Business

Lynas shares rise on Malaysian election results

Malaysians protested against the Lynas rare earths facility
In recent months local residents have held protests over the Lynas processing plant

Shares in Lynas, which has a rare earth plant in Malaysia, surged 16% after the National Front coalition retained power in that country's general election.

Australia's Lynas has faced a long-drawn out legal battle against environmental activists in the country.

Opposition leader Anwar Ibrahim had said he would re-visit Lynas' permit for the operation if he won power.

Rare earths are metals used in many household products such as mobile phones and TVs.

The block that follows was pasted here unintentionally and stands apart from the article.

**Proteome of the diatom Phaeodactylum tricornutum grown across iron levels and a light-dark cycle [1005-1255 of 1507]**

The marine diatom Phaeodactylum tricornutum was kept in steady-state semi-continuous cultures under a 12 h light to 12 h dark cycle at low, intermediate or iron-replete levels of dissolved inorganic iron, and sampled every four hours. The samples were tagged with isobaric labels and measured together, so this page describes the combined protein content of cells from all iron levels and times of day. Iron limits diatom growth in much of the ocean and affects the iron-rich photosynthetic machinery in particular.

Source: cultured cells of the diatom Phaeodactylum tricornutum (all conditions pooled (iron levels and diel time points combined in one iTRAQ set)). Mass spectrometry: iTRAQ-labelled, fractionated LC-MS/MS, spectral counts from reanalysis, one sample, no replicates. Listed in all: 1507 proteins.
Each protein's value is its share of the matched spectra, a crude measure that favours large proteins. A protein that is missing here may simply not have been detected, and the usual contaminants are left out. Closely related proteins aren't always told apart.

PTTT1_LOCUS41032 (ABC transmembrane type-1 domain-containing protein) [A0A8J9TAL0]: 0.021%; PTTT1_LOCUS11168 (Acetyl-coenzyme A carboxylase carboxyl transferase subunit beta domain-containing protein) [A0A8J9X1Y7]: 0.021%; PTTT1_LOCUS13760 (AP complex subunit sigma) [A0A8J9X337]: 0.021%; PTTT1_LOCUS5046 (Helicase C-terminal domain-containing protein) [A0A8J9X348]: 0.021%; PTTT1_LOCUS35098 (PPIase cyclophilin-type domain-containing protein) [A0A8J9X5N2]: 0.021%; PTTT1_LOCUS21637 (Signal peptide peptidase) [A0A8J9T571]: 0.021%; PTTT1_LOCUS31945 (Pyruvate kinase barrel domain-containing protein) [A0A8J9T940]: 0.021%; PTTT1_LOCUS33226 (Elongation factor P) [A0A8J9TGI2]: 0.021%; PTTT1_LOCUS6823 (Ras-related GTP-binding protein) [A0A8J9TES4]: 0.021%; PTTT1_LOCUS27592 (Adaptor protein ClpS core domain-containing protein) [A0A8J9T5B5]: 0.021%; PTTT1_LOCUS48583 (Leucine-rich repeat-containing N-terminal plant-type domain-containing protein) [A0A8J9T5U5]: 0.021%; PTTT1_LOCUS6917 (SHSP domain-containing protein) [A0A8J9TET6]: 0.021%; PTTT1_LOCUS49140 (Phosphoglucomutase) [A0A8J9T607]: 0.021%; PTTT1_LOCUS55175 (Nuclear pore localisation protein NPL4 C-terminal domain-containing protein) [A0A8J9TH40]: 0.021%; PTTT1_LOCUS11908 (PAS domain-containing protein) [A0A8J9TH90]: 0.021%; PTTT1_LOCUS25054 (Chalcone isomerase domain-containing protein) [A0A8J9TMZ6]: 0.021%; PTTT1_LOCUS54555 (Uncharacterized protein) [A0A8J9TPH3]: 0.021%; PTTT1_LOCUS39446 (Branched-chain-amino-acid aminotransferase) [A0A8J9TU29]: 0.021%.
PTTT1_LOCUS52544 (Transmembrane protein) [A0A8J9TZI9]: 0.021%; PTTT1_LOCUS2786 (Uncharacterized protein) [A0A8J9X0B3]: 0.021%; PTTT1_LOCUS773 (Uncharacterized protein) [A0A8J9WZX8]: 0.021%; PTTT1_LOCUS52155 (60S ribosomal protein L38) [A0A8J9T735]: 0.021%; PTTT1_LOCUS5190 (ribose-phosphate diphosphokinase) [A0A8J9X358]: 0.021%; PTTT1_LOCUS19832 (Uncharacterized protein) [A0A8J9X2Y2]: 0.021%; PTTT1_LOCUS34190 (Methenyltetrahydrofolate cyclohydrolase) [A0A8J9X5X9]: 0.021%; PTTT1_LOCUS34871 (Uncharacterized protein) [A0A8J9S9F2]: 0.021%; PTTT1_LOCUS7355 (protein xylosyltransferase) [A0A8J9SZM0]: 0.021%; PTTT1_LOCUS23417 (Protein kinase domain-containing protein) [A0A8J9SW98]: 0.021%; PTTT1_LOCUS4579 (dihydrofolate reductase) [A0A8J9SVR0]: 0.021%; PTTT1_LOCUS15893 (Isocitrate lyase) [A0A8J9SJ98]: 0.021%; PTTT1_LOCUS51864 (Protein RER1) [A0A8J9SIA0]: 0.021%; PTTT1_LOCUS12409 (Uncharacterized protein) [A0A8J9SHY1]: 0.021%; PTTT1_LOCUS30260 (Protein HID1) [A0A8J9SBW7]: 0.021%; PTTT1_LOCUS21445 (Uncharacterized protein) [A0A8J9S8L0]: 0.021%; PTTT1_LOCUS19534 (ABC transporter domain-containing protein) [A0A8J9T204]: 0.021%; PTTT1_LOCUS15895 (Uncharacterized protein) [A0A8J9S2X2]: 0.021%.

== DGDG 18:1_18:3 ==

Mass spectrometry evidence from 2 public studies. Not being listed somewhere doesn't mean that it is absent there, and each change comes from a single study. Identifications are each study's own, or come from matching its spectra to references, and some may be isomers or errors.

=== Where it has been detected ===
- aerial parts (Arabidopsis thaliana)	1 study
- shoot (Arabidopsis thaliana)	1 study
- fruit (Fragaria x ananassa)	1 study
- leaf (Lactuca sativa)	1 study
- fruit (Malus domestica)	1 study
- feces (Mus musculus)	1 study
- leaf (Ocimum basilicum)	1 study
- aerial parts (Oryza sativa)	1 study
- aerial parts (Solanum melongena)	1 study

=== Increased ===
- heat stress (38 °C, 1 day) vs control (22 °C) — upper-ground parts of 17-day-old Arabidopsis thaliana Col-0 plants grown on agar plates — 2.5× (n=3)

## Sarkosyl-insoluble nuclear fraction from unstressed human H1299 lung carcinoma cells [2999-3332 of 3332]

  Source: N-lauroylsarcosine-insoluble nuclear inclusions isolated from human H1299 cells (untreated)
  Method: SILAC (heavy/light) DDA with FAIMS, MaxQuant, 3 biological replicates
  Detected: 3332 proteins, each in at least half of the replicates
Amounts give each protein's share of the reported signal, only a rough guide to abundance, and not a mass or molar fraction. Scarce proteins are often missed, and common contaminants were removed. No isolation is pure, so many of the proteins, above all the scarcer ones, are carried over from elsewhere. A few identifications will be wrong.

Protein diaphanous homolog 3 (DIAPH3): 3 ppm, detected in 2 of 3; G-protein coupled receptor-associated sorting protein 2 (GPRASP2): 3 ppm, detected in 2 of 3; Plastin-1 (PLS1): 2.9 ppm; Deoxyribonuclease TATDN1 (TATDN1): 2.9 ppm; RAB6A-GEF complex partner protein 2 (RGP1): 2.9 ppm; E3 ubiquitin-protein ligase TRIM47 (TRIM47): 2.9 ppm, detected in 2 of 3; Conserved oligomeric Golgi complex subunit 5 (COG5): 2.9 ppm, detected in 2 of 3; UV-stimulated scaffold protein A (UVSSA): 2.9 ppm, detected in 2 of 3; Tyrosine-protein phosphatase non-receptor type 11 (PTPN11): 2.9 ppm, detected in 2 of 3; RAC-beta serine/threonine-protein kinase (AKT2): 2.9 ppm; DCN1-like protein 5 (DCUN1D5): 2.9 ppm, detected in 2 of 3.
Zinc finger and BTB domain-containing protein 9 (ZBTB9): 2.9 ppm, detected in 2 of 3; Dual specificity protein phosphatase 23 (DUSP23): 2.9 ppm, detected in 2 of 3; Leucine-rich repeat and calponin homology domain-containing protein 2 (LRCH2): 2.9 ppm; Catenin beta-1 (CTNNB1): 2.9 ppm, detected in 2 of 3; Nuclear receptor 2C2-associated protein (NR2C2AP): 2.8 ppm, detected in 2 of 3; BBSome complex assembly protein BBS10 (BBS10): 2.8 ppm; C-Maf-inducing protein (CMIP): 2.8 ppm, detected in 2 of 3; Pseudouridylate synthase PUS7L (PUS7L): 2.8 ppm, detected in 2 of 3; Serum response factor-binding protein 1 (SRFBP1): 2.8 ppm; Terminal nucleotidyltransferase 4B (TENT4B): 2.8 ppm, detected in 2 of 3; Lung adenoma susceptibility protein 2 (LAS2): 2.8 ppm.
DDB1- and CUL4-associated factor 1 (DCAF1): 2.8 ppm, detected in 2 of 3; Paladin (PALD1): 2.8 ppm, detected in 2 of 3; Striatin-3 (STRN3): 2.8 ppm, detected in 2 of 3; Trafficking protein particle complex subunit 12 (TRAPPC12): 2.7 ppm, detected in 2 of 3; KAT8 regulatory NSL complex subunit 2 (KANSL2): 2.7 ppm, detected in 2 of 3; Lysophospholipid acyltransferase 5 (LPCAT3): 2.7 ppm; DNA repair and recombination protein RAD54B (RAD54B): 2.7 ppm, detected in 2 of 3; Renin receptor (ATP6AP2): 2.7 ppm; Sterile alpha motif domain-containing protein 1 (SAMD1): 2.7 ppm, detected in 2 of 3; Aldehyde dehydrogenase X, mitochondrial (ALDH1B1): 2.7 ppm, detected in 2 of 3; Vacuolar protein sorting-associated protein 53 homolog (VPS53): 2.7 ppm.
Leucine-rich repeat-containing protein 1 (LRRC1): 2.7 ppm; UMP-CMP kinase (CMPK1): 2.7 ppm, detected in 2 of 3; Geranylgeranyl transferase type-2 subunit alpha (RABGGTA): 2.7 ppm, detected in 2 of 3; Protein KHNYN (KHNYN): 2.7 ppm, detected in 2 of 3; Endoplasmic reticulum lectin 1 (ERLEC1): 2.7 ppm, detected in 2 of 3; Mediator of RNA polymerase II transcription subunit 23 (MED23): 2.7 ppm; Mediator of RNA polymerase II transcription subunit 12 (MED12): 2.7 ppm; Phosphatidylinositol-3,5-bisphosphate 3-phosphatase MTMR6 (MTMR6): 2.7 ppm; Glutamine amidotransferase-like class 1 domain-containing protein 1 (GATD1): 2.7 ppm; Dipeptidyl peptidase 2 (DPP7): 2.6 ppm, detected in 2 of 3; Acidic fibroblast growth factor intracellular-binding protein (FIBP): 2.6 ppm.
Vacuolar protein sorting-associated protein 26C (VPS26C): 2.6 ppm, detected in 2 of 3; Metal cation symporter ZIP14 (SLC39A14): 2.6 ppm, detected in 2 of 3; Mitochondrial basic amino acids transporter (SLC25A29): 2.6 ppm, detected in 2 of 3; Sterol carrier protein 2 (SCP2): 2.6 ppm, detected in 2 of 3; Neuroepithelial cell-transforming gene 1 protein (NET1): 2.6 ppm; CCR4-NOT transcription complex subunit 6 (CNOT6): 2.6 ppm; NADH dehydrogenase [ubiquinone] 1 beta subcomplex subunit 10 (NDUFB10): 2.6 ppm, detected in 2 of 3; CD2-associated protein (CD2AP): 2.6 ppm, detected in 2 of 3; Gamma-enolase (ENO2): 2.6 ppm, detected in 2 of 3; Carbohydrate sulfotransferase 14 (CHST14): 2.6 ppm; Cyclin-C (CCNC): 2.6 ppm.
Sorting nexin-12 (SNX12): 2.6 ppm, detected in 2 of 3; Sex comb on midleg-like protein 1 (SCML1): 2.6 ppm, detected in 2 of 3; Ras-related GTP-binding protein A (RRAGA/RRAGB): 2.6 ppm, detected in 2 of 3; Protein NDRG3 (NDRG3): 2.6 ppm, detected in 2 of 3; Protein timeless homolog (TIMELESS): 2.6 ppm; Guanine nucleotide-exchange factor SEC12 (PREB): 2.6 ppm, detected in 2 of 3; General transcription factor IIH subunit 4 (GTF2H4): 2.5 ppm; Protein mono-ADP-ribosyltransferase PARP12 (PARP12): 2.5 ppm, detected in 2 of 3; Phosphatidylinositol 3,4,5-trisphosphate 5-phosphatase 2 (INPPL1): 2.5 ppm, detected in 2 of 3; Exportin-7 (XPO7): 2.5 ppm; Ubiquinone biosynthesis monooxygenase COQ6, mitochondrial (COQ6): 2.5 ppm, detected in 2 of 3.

Lynas's $800m (£502m) facility near the city of Kuantan, in Pahang state, is the largest outside China.

China controls more than 90% of the world's supply of rare earth metals. Beijing has been accused in the past of restricting their availability to make a diplomatic point.

There are 17 rare earths in total, such as lanthanum and cerium. They often have to be extracted from rocks which also contain the radioactive element thorium.

Environmental activists and local residents in Malaysia have voiced concern over the risk of radioactive waste produced from the processing plant.

Lynas says the facility will be safe, and in November 2012 a Malaysian court gave the company authorisation to start production at the plant after legal battles delayed operations.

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